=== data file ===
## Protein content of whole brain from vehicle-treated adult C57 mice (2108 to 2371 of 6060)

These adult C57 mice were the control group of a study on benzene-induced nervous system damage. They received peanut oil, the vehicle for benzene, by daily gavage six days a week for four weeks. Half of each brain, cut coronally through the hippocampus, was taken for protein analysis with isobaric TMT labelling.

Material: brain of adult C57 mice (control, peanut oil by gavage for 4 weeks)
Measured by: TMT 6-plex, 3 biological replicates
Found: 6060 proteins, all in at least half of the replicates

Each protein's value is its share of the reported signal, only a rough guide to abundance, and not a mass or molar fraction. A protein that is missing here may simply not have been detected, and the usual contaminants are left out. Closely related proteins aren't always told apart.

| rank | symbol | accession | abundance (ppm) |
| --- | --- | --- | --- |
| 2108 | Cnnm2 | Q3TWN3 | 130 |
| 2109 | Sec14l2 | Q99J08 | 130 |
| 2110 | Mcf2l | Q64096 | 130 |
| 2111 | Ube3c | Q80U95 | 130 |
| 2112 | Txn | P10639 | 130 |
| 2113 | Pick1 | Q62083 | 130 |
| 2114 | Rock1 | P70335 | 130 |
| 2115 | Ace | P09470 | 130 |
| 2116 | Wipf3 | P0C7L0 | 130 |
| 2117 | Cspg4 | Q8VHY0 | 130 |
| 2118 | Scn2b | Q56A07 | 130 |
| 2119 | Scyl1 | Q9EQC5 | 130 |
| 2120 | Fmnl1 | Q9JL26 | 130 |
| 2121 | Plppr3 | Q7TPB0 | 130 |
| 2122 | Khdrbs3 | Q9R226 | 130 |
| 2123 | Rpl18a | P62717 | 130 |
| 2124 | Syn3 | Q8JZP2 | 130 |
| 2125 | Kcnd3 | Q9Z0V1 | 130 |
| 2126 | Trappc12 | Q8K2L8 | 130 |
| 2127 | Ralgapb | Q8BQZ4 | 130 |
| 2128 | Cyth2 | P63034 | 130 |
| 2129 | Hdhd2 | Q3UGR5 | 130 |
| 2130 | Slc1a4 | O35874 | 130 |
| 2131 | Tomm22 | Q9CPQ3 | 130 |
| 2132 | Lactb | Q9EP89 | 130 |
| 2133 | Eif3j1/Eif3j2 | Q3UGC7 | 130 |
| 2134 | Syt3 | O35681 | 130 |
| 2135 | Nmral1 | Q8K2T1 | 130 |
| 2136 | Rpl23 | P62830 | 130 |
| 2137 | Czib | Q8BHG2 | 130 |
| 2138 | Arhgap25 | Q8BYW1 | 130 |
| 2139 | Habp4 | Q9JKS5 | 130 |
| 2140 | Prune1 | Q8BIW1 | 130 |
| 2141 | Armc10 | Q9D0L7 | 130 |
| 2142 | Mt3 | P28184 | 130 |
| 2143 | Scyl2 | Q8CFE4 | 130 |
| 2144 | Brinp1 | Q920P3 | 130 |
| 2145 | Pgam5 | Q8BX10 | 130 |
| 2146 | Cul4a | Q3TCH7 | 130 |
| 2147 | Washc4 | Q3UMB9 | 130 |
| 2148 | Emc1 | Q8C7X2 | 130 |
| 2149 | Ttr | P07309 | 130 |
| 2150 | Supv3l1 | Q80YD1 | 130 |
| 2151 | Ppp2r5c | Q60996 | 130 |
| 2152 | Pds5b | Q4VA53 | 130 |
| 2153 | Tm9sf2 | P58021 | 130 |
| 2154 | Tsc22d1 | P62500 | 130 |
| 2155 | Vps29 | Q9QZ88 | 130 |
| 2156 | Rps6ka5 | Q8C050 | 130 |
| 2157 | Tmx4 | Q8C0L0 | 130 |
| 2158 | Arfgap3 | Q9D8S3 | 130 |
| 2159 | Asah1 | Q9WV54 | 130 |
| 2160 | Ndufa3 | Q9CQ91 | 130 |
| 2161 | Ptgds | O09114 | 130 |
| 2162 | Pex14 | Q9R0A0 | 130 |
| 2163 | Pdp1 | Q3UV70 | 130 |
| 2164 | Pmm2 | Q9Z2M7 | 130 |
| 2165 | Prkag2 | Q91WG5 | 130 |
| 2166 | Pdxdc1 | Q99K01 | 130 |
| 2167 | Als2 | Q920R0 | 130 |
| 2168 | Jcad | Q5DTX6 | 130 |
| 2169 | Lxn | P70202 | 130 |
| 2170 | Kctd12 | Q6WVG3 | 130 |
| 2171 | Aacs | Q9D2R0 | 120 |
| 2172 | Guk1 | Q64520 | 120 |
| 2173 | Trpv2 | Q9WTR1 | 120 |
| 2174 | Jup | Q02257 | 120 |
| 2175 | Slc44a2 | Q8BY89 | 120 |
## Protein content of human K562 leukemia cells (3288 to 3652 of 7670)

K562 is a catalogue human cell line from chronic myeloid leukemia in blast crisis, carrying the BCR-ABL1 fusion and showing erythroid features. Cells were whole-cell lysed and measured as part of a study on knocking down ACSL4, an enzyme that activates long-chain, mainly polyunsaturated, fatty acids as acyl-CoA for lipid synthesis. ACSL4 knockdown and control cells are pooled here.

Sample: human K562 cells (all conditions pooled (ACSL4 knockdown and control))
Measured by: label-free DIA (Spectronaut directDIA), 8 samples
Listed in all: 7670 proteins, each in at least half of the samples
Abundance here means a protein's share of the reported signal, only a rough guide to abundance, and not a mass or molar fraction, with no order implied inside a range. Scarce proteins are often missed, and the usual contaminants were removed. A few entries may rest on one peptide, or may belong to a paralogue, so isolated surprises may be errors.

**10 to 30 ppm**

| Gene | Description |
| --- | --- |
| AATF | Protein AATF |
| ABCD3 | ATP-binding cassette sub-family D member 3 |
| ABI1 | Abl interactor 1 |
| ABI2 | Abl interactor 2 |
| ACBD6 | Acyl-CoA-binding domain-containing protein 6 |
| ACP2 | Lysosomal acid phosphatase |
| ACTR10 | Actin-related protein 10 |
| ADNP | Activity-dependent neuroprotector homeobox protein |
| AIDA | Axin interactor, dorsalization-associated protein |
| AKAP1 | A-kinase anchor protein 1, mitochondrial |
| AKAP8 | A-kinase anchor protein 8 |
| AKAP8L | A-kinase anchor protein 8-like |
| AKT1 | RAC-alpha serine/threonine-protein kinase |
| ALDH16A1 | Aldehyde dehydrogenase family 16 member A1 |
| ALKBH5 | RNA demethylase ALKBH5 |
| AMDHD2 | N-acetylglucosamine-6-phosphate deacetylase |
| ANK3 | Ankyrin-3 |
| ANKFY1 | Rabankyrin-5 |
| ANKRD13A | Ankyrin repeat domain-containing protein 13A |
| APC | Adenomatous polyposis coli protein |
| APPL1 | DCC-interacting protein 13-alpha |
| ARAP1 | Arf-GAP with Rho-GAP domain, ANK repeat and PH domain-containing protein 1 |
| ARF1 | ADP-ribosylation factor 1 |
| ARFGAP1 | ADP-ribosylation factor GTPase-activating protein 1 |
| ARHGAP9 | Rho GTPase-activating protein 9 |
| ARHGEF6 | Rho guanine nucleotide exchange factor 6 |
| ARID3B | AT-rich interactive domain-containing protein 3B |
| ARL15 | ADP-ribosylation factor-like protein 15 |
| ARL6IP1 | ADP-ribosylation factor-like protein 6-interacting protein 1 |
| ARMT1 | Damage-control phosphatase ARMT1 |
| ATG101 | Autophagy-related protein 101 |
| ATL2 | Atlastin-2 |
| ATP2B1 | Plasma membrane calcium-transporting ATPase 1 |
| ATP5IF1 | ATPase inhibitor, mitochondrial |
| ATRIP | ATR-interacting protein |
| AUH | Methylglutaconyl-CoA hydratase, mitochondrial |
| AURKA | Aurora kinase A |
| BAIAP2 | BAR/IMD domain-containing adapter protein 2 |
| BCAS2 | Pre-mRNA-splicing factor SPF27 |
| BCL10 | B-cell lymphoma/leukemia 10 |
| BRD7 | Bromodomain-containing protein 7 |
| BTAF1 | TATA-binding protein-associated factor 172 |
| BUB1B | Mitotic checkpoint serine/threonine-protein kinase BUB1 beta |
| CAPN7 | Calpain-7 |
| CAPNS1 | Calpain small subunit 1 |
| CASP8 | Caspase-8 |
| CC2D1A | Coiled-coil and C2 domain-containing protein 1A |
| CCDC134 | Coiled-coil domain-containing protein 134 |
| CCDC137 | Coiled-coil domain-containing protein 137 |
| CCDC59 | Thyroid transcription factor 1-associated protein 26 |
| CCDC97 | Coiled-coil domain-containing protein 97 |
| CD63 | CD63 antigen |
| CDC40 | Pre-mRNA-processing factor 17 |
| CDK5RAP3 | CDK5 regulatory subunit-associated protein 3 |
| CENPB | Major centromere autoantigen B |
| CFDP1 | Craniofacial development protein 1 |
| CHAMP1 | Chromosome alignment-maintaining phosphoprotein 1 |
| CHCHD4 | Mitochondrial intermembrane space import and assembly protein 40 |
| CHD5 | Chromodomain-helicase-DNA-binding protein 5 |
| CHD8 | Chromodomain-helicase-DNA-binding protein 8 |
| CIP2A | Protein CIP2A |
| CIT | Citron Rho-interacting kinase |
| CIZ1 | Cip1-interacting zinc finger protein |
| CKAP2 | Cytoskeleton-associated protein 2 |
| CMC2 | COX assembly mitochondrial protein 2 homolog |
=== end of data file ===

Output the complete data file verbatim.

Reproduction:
## Protein content of whole brain from vehicle-treated adult C57 mice (2108 to 2371 of 6060)

These adult C57 mice were the control group of a study on benzene-induced nervous system damage. They received peanut oil, the vehicle for benzene, by daily gavage six days a week for four weeks. Half of each brain, cut coronally through the hippocampus, was taken for protein analysis with isobaric TMT labelling.

Material: brain of adult C57 mice (control, peanut oil by gavage for 4 weeks)
Measured by: TMT 6-plex, 3 biological replicates
Found: 6060 proteins, all in at least half of the replicates

Each protein's value is its share of the reported signal, only a rough guide to abundance, and not a mass or molar fraction. A protein that is missing here may simply not have been detected, and the usual contaminants are left out. Closely related proteins aren't always told apart.

| rank | symbol | accession | abundance (ppm) |
| --- | --- | --- | --- |
| 2108 | Cnnm2 | Q3TWN3 | 130 |
| 2109 | Sec14l2 | Q99J08 | 130 |
| 2110 | Mcf2l | Q64096 | 130 |
| 2111 | Ube3c | Q80U95 | 130 |
| 2112 | Txn | P10639 | 130 |
| 2113 | Pick1 | Q62083 | 130 |
| 2114 | Rock1 | P70335 | 130 |
| 2115 | Ace | P09470 | 130 |
| 2116 | Wipf3 | P0C7L0 | 130 |
| 2117 | Cspg4 | Q8VHY0 | 130 |
| 2118 | Scn2b | Q56A07 | 130 |
| 2119 | Scyl1 | Q9EQC5 | 130 |
| 2120 | Fmnl1 | Q9JL26 | 130 |
| 2121 | Plppr3 | Q7TPB0 | 130 |
| 2122 | Khdrbs3 | Q9R226 | 130 |
| 2123 | Rpl18a | P62717 | 130 |
| 2124 | Syn3 | Q8JZP2 | 130 |
| 2125 | Kcnd3 | Q9Z0V1 | 130 |
| 2126 | Trappc12 | Q8K2L8 | 130 |
| 2127 | Ralgapb | Q8BQZ4 | 130 |
| 2128 | Cyth2 | P63034 | 130 |
| 2129 | Hdhd2 | Q3UGR5 | 130 |
| 2130 | Slc1a4 | O35874 | 130 |
| 2131 | Tomm22 | Q9CPQ3 | 130 |
| 2132 | Lactb | Q9EP89 | 130 |
| 2133 | Eif3j1/Eif3j2 | Q3UGC7 | 130 |
| 2134 | Syt3 | O35681 | 130 |
| 2135 | Nmral1 | Q8K2T1 | 130 |
| 2136 | Rpl23 | P62830 | 130 |
| 2137 | Czib | Q8BHG2 | 130 |
| 2138 | Arhgap25 | Q8BYW1 | 130 |
| 2139 | Habp4 | Q9JKS5 | 130 |
| 2140 | Prune1 | Q8BIW1 | 130 |
| 2141 | Armc10 | Q9D0L7 | 130 |
| 2142 | Mt3 | P28184 | 130 |
| 2143 | Scyl2 | Q8CFE4 | 130 |
| 2144 | Brinp1 | Q920P3 | 130 |
| 2145 | Pgam5 | Q8BX10 | 130 |
| 2146 | Cul4a | Q3TCH7 | 130 |
| 2147 | Washc4 | Q3UMB9 | 130 |
| 2148 | Emc1 | Q8C7X2 | 130 |
| 2149 | Ttr | P07309 | 130 |
| 2150 | Supv3l1 | Q80YD1 | 130 |
| 2151 | Ppp2r5c | Q60996 | 130 |
| 2152 | Pds5b | Q4VA53 | 130 |
| 2153 | Tm9sf2 | P58021 | 130 |
| 2154 | Tsc22d1 | P62500 | 130 |
| 2155 | Vps29 | Q9QZ88 | 130 |
| 2156 | Rps6ka5 | Q8C050 | 130 |
| 2157 | Tmx4 | Q8C0L0 | 130 |
| 2158 | Arfgap3 | Q9D8S3 | 130 |
| 2159 | Asah1 | Q9WV54 | 130 |
| 2160 | Ndufa3 | Q9CQ91 | 130 |
| 2161 | Ptgds | O09114 | 130 |
| 2162 | Pex14 | Q9R0A0 | 130 |
| 2163 | Pdp1 | Q3UV70 | 130 |
| 2164 | Pmm2 | Q9Z2M7 | 130 |
| 2165 | Prkag2 | Q91WG5 | 130 |
| 2166 | Pdxdc1 | Q99K01 | 130 |
| 2167 | Als2 | Q920R0 | 130 |
| 2168 | Jcad | Q5DTX6 | 130 |
| 2169 | Lxn | P70202 | 130 |
| 2170 | Kctd12 | Q6WVG3 | 130 |
| 2171 | Aacs | Q9D2R0 | 120 |
| 2172 | Guk1 | Q64520 | 120 |
| 2173 | Trpv2 | Q9WTR1 | 120 |
| 2174 | Jup | Q02257 | 120 |
| 2175 | Slc44a2 | Q8BY89 | 120 |
## Protein content of human K562 leukemia cells (3288 to 3652 of 7670)

K562 is a catalogue human cell line from chronic myeloid leukemia in blast crisis, carrying the BCR-ABL1 fusion and showing erythroid features. Cells were whole-cell lysed and measured as part of a study on knocking down ACSL4, an enzyme that activates long-chain, mainly polyunsaturated, fatty acids as acyl-CoA for lipid synthesis. ACSL4 knockdown and control cells are pooled here.

Sample: human K562 cells (all conditions pooled (ACSL4 knockdown and control))
Measured by: label-free DIA (Spectronaut directDIA), 8 samples
Listed in all: 7670 proteins, each in at least half of the samples
Abundance here means a protein's share of the reported signal, only a rough guide to abundance, and not a mass or molar fraction, with no order implied inside a range. Scarce proteins are often missed, and the usual contaminants were removed. A few entries may rest on one peptide, or may belong to a paralogue, so isolated surprises may be errors.

**10 to 30 ppm**

| Gene | Description |
| --- | --- |
| AATF | Protein AATF |
| ABCD3 | ATP-binding cassette sub-family D member 3 |
| ABI1 | Abl interactor 1 |
| ABI2 | Abl interactor 2 |
| ACBD6 | Acyl-CoA-binding domain-containing protein 6 |
| ACP2 | Lysosomal acid phosphatase |
| ACTR10 | Actin-related protein 10 |
| ADNP | Activity-dependent neuroprotector homeobox protein |
| AIDA | Axin interactor, dorsalization-associated protein |
| AKAP1 | A-kinase anchor protein 1, mitochondrial |
| AKAP8 | A-kinase anchor protein 8 |
| AKAP8L | A-kinase anchor protein 8-like |
| AKT1 | RAC-alpha serine/threonine-protein kinase |
| ALDH16A1 | Aldehyde dehydrogenase family 16 member A1 |
| ALKBH5 | RNA demethylase ALKBH5 |
| AMDHD2 | N-acetylglucosamine-6-phosphate deacetylase |
| ANK3 | Ankyrin-3 |
| ANKFY1 | Rabankyrin-5 |
| ANKRD13A | Ankyrin repeat domain-containing protein 13A |
| APC | Adenomatous polyposis coli protein |
| APPL1 | DCC-interacting protein 13-alpha |
| ARAP1 | Arf-GAP with Rho-GAP domain, ANK repeat and PH domain-containing protein 1 |
| ARF1 | ADP-ribosylation factor 1 |
| ARFGAP1 | ADP-ribosylation factor GTPase-activating protein 1 |
| ARHGAP9 | Rho GTPase-activating protein 9 |
| ARHGEF6 | Rho guanine nucleotide exchange factor 6 |
| ARID3B | AT-rich interactive domain-containing protein 3B |
| ARL15 | ADP-ribosylation factor-like protein 15 |
| ARL6IP1 | ADP-ribosylation factor-like protein 6-interacting protein 1 |
| ARMT1 | Damage-control phosphatase ARMT1 |
| ATG101 | Autophagy-related protein 101 |
| ATL2 | Atlastin-2 |
| ATP2B1 | Plasma membrane calcium-transporting ATPase 1 |
| ATP5IF1 | ATPase inhibitor, mitochondrial |
| ATRIP | ATR-interacting protein |
| AUH | Methylglutaconyl-CoA hydratase, mitochondrial |
| AURKA | Aurora kinase A |
| BAIAP2 | BAR/IMD domain-containing adapter protein 2 |
| BCAS2 | Pre-mRNA-splicing factor SPF27 |
| BCL10 | B-cell lymphoma/leukemia 10 |
| BRD7 | Bromodomain-containing protein 7 |
| BTAF1 | TATA-binding protein-associated factor 172 |
| BUB1B | Mitotic checkpoint serine/threonine-protein kinase BUB1 beta |
| CAPN7 | Calpain-7 |
| CAPNS1 | Calpain small subunit 1 |
| CASP8 | Caspase-8 |
| CC2D1A | Coiled-coil and C2 domain-containing protein 1A |
| CCDC134 | Coiled-coil domain-containing protein 134 |
| CCDC137 | Coiled-coil domain-containing protein 137 |
| CCDC59 | Thyroid transcription factor 1-associated protein 26 |
| CCDC97 | Coiled-coil domain-containing protein 97 |
| CD63 | CD63 antigen |
| CDC40 | Pre-mRNA-processing factor 17 |
| CDK5RAP3 | CDK5 regulatory subunit-associated protein 3 |
| CENPB | Major centromere autoantigen B |
| CFDP1 | Craniofacial development protein 1 |
| CHAMP1 | Chromosome alignment-maintaining phosphoprotein 1 |
| CHCHD4 | Mitochondrial intermembrane space import and assembly protein 40 |
| CHD5 | Chromodomain-helicase-DNA-binding protein 5 |
| CHD8 | Chromodomain-helicase-DNA-binding protein 8 |
| CIP2A | Protein CIP2A |
| CIT | Citron Rho-interacting kinase |
| CIZ1 | Cip1-interacting zinc finger protein |
| CKAP2 | Cytoskeleton-associated protein 2 |
| CMC2 | COX assembly mitochondrial protein 2 homolog |